In orthopaedic literatures, applying quadriceps tendon has been recommended more for Revision of ACL reconstruction.13 Generally, pain and disability reports after surgery by using of quadriceps tendon were few.14 In our study we have compared the results of ACL reconstruction with patellar tendon and with quadriceps tendon.
In this clinical trial, 30 cases of all patients with ACL rupture had came to Ahwaz Imam Khomeini Hospital during 2004-2005, were randomly selected and divided into two groups of 15-person each. First group used patellar tendon and second group used quadriceps tendon for ACL reconstruction.
In these thirty patients, ligamental reconstruction was performed as open surgery with one medial patellar incision. Prior to reconstruction, all patients need to have a range of motion of >120 complete knee flexion and extension for preparation to surgery. Those who lacked this intended range of motion were excluded from the study.
After surgery all patients underwent precise physiotherapy and programmed rehabilitation for ACL reconstruction. After surgery, patients were encouraged to do hyperextension movements, and were allowed to bear weight two days after surgery. Physical therapy was ordered for reinforcement of quadiriceps muscles and initiation of knee motions, until they have 90 flexion within first two weeks and 120 flexion within first month after surgery. After six weeks that the intended range of motion of knee was gained, patients were allowed to complete weight bearing. Patients were allowed to do sport activities after 6 months.
At the end of six months, Patients were visited, their data were recorded in an already prepared questionnaire and results of examination were recorded and scored based on standard scoring system (Table-I). Intended criteria in this system included knee extension, flexion, Anterior drawer test, quadriceps muscle weakness, patellofemoral problems, Intrapatellar problems included effusion, giving way and changes of degenerative arthritis at radiographs.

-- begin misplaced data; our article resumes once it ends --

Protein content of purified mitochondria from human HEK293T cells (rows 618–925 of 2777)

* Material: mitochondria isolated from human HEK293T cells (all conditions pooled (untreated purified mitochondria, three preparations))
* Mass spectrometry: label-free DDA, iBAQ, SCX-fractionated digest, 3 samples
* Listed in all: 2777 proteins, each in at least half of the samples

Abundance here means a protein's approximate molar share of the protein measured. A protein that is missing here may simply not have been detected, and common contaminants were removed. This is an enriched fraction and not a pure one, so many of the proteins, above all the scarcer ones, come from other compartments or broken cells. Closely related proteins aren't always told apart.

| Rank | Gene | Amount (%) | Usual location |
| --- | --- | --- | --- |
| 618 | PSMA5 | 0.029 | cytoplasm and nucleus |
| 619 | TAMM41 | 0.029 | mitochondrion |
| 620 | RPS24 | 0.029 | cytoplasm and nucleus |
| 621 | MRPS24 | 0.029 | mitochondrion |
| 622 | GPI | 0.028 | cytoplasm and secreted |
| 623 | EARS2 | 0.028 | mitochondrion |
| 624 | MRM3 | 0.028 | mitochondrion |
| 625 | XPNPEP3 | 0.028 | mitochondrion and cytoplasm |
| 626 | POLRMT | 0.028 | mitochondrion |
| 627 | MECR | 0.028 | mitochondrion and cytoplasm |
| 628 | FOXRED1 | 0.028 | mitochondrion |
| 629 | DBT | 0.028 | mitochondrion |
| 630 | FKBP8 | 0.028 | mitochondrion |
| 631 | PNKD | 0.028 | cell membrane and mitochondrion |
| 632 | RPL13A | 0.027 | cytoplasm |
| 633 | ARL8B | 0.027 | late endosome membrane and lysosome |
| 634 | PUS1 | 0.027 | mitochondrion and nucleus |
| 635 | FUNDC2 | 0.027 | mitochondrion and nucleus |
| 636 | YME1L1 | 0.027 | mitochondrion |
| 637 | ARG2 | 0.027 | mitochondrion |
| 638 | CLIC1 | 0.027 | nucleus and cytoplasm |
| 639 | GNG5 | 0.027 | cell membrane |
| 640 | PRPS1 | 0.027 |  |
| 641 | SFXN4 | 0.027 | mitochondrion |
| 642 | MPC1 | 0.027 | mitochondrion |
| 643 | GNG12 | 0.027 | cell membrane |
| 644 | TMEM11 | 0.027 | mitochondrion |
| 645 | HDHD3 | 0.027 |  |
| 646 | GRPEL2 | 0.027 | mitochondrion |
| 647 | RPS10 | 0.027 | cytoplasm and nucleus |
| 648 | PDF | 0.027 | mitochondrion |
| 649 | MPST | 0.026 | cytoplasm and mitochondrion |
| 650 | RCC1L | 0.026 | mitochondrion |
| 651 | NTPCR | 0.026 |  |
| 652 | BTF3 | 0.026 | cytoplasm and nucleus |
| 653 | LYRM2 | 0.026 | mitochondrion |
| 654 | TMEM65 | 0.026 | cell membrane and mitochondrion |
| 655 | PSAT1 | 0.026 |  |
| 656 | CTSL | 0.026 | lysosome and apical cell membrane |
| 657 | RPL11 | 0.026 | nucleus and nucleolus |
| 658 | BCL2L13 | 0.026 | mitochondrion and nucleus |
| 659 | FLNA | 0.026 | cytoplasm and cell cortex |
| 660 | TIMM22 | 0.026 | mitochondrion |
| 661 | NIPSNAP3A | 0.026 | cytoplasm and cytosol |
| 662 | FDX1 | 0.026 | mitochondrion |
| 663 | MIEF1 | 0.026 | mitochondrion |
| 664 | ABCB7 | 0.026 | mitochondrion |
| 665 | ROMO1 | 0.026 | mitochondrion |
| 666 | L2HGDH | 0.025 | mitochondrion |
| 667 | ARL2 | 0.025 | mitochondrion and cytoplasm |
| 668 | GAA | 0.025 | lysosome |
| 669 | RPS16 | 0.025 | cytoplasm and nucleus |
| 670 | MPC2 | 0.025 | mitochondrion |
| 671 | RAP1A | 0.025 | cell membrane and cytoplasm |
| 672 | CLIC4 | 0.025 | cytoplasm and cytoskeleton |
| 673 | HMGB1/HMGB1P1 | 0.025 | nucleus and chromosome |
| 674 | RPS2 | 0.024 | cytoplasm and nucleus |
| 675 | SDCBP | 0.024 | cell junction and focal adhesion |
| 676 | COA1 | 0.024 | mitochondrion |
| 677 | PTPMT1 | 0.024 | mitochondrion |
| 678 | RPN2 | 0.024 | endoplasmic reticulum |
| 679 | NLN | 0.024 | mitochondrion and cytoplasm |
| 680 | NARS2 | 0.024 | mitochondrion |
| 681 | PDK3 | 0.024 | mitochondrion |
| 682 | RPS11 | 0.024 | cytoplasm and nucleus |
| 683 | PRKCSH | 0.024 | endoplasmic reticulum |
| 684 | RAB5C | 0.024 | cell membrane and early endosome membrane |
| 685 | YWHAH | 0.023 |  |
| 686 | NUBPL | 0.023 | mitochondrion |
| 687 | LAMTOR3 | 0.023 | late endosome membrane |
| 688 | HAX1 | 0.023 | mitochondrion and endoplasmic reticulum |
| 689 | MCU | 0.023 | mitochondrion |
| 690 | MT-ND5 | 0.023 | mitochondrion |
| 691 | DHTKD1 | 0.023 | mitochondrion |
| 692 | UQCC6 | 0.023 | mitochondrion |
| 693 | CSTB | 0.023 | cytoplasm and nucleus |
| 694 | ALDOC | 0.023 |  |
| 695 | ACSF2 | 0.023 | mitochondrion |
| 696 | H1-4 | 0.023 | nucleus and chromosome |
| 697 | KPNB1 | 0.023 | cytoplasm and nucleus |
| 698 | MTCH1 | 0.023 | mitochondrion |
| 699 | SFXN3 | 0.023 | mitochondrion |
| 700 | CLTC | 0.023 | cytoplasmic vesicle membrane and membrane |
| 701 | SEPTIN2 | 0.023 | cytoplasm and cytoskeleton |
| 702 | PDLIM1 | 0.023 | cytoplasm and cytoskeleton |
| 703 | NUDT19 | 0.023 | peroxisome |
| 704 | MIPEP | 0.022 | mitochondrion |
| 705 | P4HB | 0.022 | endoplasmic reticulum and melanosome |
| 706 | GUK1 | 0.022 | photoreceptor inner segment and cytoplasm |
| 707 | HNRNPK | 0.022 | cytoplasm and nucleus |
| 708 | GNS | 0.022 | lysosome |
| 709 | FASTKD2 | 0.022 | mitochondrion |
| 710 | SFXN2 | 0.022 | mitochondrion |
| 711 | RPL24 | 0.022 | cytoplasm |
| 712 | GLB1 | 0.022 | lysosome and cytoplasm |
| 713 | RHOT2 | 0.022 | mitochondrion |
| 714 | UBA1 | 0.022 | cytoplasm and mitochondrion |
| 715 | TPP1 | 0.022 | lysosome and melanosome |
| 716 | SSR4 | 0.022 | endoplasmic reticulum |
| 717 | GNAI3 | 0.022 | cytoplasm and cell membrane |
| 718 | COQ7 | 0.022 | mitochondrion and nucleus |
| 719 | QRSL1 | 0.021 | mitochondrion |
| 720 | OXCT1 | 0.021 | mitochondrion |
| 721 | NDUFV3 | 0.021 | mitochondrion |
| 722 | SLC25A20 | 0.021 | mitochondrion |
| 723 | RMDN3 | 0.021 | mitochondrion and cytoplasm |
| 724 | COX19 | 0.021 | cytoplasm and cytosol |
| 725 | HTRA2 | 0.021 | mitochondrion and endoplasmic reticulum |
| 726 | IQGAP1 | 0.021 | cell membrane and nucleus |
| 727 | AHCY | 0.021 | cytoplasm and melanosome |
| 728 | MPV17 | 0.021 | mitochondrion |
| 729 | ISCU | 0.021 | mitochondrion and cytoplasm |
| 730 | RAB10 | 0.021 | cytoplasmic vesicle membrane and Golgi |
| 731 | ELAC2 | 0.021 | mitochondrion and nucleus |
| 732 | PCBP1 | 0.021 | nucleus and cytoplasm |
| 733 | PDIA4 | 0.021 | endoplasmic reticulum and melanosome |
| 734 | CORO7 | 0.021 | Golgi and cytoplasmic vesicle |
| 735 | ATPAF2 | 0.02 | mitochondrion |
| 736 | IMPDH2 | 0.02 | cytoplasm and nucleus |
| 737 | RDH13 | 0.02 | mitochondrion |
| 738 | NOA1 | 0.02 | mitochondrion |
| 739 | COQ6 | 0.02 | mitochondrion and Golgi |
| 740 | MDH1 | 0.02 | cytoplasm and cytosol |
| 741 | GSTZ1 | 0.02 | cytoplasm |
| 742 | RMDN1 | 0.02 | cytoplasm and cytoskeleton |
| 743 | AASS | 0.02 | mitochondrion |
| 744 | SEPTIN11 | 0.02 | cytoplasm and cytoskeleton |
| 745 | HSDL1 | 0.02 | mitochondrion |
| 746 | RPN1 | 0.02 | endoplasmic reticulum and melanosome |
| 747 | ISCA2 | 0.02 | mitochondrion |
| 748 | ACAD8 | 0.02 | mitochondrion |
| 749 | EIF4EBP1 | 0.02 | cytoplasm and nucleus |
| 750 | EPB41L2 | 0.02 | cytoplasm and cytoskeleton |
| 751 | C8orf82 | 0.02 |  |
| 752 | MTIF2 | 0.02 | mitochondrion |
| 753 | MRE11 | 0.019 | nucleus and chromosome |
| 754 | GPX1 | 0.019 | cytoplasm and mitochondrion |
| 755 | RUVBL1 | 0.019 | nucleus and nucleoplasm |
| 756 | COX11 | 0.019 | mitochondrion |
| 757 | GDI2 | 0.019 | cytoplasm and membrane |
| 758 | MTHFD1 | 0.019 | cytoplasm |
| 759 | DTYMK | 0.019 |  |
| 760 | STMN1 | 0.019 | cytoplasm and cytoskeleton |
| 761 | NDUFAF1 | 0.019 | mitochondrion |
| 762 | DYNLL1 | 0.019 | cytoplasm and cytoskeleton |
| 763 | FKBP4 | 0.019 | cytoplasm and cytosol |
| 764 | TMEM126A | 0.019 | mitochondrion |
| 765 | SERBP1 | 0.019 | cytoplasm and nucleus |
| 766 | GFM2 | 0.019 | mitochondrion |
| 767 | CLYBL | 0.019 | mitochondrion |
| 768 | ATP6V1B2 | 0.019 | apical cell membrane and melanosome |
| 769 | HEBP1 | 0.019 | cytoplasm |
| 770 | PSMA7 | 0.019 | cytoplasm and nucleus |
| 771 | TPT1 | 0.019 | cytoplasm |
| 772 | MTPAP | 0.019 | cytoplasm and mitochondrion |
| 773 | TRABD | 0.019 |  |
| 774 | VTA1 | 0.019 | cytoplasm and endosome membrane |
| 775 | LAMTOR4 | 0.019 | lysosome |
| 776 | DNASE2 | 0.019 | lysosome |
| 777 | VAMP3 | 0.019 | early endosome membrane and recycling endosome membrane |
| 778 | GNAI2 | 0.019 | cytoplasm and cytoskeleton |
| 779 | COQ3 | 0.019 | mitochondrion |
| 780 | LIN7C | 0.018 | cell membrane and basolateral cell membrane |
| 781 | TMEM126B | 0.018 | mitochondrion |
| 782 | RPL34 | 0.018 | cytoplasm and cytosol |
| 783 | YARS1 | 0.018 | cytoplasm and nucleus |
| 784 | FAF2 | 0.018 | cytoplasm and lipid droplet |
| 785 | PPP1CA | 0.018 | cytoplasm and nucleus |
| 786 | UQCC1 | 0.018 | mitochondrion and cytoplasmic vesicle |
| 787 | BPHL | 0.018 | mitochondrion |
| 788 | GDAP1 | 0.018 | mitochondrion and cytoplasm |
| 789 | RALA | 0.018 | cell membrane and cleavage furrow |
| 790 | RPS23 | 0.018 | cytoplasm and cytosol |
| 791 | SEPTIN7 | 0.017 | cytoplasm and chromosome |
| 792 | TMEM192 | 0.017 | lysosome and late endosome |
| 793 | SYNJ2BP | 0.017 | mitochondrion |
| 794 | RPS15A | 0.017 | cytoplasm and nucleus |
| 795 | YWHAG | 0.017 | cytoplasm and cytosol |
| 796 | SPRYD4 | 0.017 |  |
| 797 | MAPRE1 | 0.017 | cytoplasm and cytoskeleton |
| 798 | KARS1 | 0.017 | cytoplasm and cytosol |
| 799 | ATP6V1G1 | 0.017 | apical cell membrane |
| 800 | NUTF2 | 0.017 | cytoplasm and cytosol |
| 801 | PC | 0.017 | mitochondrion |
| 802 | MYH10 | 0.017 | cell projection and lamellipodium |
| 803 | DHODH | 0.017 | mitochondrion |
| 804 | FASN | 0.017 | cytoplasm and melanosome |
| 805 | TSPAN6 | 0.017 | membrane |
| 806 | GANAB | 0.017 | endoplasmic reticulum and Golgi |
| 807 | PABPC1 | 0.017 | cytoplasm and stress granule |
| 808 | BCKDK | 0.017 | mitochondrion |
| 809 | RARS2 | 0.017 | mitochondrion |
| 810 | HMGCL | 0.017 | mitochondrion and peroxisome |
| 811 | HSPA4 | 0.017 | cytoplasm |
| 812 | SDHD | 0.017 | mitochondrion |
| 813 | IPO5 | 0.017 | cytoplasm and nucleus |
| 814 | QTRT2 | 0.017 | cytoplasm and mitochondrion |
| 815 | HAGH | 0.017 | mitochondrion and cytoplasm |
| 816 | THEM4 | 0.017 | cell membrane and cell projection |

Each of the above clinical criteria according modified Lishlom knee score were given scores (0,5.10) depending their severity, and after combining all scores, each patientís score was calculated. Scores more than 70 were placed into group excellent, scores 60-70 into group good, scores 50-59 into group intermediate and scores 40-49 into group poor. (Table-I)
Criteria and final scores were compared in both groups and statistical analysis was performed using soft ware SPSS and non-parametric Mann-whitney test.
All patients studied were male and their mean age was 25 years (19 to 33). In all of them Cause of injury was sport trauma. The primary treatment after injury included hemarthrosis evacuation and casting for four weeks followed by physical therapy. Anterior drawer test was positive in all patients, lateral pivot shift test and knee jerk test in 13 patients (43%) patients plain rediographs of knee were normal. MRI of knee demonstrated rupture of ACL in all patients and partial injury of medial meniscus in twenty-six patients (86%).
Results of surgery based on scoring and comparison in both group are shown in Table-II.
After combining the scores, patients, scoring in both groups were determined as Following.